Add to this is the popularity of writers like George R.R. Martin, who develop such intricate storylines. I believe this leads to an expectation from the reader about the level of detail. Influenced by those who are successful leads the writer to imitate the level of detail and accuracy. I would argue the same pattern extends to the reader. After enjoying a genre, author, or type of story, the buyer looks to the familiar and comfortable in their next purchase. They can picture the line of archers along the castle’s battlements while Orcs and Uruk-hai attack in line formation while carrying sword and mace. When they see the cover showing similar characters and backgrounds, I would argue that the reader gravitates toward it.

None of this is to say that medieval settings must be the focus of a fantasy story nor that there should be a requirement for historical accuracy. In my opinion, publishers rely too much on past fantasy stories to show them the future. But they can’t be faulted entirely since they follow what sells for them. Readers and writers must blaze the trail by looking at those writers who are opening strange, new worlds with intriguing characters.

Merry Christmas to One and All

The month came and went too quickly. For me, this is the time to reflect upon the best memories from your childhood. It’s funny, but my main memories are the moments of anticipation, the tree in the same corner of the living room near the fireplace, and the trips to my grandparent’s houses. The presents I received are barely recalled. I hope my son has similar memories in his future.

Black Friday from the Author

Well, it’s close to another Christmas (and my links to 50% off printed books are below).

Latest news: I’m wrapping up work on two more books (hopefully to be complete by end of the year). Here are their working titles and a short description about the stories. You can find

The Bleeding Mountains: A Clovel Sword Saga (click link to read the first two draft chapters on Wattpad)

This is Saga #4 and a full book of Urith’s adventures in the time before the Clovel Sword Chronicles. Not long after the death of his wife and father, the Esterblud warrior travels into the kingdom of Rarfell as a volunteer to fight against a tribe known as the Borrs. Before he joins the volunteers, the capital city is overrun and the king killed.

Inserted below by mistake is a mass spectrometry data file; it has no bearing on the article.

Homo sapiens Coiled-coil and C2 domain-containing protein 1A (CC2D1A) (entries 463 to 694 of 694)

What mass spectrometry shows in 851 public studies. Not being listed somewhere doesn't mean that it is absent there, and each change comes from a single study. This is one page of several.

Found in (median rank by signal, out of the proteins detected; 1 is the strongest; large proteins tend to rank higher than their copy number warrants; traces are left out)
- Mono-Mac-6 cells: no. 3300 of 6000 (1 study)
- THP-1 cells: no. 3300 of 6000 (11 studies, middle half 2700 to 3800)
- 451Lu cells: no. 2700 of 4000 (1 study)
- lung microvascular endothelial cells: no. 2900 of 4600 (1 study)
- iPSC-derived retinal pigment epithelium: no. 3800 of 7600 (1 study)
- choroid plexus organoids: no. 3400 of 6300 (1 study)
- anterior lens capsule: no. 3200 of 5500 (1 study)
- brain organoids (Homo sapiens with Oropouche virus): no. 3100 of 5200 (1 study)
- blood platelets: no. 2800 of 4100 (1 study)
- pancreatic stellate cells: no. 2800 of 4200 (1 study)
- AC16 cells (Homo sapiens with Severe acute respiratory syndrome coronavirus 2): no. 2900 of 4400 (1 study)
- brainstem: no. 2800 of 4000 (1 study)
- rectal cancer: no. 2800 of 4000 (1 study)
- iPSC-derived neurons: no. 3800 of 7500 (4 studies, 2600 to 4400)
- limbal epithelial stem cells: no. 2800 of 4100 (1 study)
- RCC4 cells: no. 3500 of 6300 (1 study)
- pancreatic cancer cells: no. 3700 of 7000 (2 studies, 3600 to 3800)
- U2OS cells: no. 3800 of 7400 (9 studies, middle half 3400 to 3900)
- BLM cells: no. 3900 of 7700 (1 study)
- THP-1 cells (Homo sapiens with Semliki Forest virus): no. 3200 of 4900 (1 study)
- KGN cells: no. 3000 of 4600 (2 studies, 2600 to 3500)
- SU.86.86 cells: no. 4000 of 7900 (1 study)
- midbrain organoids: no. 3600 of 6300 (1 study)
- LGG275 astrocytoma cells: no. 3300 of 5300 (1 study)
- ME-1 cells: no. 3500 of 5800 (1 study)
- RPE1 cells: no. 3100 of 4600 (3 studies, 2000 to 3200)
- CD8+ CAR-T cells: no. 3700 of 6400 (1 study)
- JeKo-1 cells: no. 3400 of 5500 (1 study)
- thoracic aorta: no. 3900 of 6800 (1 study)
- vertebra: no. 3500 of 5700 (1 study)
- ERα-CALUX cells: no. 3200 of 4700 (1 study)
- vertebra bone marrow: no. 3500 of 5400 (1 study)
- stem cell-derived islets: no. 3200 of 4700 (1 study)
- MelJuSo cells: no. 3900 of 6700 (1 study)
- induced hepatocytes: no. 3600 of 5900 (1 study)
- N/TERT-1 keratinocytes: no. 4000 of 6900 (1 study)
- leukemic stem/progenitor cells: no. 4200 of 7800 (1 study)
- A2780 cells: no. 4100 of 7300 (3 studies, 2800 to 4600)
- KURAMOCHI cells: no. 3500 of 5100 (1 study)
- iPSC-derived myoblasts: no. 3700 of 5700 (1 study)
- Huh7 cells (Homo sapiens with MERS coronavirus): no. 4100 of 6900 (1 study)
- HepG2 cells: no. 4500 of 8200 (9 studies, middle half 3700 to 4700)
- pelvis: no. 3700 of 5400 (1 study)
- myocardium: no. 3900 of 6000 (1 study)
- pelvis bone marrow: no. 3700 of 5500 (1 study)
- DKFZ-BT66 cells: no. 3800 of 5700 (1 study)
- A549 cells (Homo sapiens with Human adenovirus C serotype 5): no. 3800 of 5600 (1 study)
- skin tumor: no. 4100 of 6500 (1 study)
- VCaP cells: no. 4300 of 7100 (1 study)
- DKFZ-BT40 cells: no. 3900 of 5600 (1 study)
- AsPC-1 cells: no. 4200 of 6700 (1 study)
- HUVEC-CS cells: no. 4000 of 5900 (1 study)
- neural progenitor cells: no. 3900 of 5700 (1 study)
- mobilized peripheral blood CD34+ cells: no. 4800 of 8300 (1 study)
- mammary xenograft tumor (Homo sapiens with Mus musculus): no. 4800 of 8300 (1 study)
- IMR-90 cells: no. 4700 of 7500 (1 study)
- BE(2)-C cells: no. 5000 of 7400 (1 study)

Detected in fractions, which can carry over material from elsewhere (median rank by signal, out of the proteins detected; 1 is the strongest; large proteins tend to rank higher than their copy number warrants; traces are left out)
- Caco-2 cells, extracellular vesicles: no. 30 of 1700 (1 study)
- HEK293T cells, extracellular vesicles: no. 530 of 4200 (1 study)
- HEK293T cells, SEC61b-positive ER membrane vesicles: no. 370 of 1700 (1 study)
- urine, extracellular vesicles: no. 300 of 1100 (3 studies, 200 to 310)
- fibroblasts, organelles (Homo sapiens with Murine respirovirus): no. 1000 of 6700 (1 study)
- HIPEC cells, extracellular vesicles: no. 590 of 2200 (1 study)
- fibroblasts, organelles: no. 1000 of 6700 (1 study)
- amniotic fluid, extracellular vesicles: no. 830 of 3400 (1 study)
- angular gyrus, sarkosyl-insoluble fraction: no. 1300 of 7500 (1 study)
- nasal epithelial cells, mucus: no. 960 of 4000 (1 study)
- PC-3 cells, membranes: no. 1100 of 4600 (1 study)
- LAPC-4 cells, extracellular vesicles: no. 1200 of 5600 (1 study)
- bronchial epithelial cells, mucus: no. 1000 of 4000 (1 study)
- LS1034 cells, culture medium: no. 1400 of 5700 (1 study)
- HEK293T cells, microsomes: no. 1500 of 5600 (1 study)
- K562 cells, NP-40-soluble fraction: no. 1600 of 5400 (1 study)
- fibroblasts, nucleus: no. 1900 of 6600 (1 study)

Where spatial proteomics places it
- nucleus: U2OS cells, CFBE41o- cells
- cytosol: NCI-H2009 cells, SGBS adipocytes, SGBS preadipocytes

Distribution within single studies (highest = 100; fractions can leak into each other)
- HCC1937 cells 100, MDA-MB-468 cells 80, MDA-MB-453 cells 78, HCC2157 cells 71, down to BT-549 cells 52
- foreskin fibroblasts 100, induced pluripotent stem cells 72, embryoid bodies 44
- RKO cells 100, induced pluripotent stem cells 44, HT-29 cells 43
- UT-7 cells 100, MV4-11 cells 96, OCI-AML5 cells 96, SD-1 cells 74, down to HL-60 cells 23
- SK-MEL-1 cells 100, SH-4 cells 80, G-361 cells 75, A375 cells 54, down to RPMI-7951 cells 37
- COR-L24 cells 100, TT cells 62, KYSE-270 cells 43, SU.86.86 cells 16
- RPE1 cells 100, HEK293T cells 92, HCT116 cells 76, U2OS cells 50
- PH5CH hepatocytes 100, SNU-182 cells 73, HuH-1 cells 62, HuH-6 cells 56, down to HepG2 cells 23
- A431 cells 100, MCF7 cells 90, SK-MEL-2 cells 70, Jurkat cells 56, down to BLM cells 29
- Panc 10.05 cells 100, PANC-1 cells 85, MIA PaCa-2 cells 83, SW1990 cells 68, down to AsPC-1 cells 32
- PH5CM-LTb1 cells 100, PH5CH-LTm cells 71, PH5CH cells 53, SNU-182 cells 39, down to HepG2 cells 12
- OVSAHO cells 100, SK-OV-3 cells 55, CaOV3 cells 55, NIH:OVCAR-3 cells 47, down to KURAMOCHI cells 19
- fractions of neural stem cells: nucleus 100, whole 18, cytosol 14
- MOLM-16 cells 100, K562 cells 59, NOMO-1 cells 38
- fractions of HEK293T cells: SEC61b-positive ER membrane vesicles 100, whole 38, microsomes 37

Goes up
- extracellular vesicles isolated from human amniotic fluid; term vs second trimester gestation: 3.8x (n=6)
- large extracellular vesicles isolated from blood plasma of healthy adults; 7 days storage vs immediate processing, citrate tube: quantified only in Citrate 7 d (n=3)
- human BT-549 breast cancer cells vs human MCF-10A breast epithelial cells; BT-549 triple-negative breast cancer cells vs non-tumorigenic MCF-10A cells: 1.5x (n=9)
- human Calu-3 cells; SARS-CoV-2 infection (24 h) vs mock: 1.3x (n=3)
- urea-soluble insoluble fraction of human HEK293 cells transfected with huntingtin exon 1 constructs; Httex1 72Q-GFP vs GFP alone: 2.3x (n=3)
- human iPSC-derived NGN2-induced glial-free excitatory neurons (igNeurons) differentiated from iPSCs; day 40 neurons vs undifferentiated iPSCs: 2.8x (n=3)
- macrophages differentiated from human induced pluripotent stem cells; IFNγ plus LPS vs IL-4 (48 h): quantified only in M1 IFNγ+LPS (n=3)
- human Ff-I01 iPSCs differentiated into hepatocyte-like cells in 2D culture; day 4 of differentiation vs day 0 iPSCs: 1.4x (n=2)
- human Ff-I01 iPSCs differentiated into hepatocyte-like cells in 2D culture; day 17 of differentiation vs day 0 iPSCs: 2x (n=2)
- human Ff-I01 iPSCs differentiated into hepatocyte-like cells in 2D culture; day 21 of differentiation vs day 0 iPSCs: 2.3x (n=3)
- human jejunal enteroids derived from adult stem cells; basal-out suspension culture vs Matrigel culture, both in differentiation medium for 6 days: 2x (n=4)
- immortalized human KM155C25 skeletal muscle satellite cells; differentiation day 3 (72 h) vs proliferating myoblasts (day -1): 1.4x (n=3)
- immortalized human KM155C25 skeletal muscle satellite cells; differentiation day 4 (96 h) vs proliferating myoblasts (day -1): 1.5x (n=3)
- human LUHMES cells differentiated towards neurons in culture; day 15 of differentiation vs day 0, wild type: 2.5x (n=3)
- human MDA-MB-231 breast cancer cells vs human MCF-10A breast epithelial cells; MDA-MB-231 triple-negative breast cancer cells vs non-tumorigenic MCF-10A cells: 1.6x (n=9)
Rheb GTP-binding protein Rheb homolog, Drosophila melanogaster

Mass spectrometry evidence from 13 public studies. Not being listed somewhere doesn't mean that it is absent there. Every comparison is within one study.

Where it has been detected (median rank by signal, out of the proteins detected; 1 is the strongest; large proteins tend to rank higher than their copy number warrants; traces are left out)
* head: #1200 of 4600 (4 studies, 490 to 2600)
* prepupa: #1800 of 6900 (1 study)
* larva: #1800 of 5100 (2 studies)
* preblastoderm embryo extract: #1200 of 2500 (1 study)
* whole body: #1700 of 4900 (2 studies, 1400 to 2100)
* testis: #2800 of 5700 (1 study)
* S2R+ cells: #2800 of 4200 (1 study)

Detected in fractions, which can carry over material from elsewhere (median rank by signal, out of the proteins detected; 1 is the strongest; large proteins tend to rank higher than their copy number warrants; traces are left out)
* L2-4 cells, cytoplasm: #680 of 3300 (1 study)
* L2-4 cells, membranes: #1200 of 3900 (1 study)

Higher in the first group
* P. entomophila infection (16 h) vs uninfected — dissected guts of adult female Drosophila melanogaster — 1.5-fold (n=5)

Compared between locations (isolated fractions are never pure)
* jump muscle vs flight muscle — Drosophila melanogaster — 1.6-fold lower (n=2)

In a series of twists and turns, Urith finds himself escaping with the young queen and a new comrade. However, their freedom is short lived and Urith nearly dies. Returning to kill his betrayer, the Esterblud must grapple with his need for vengeance and the honorable ideals to help those in need. To make things worse, Urith finds himself in unfamiliar waters of diplomacy trying to stop an embittered queen from causing a war between his homeland and the powerful kingdom of Cahmais.

Shadow Over Charax – A new fantasy book. (click link to read the first two draft chapters on Wattpad)

It is a world where the necromancer, Pirwa, extends his power over the remaining kingdoms using the cruel butchery of his undead ‘gravers’. Pirwa plans to unleash his hordes upon the last two bastions of those who follow the ways of the Chara.

The fortress island of Charax is one spot that stands in the way of the necromancer. However, the fortress is much like the society, a decaying symbol of the past. Strict social and economic stratification allows the Chara to control the island along with the help of pirates who dominate the waters.

When an offer of quick wealth leads Hilko, a young smuggler, into his betrayal. The man uses his ability to communicate with ghosts to aid in his escape. Ending up on a ship filled with pirates, Hilko slowly understands the power of the object he’s stolen. In his quest to avoid the ‘gravers’ and comrades with ulterior motives, Hilko discovers that true friendship and loyalty can come from any social class, living and dead.

Christmas Savings on MY PRINT BOOKS

Click on Graphic to receive the paperback for savings over retail.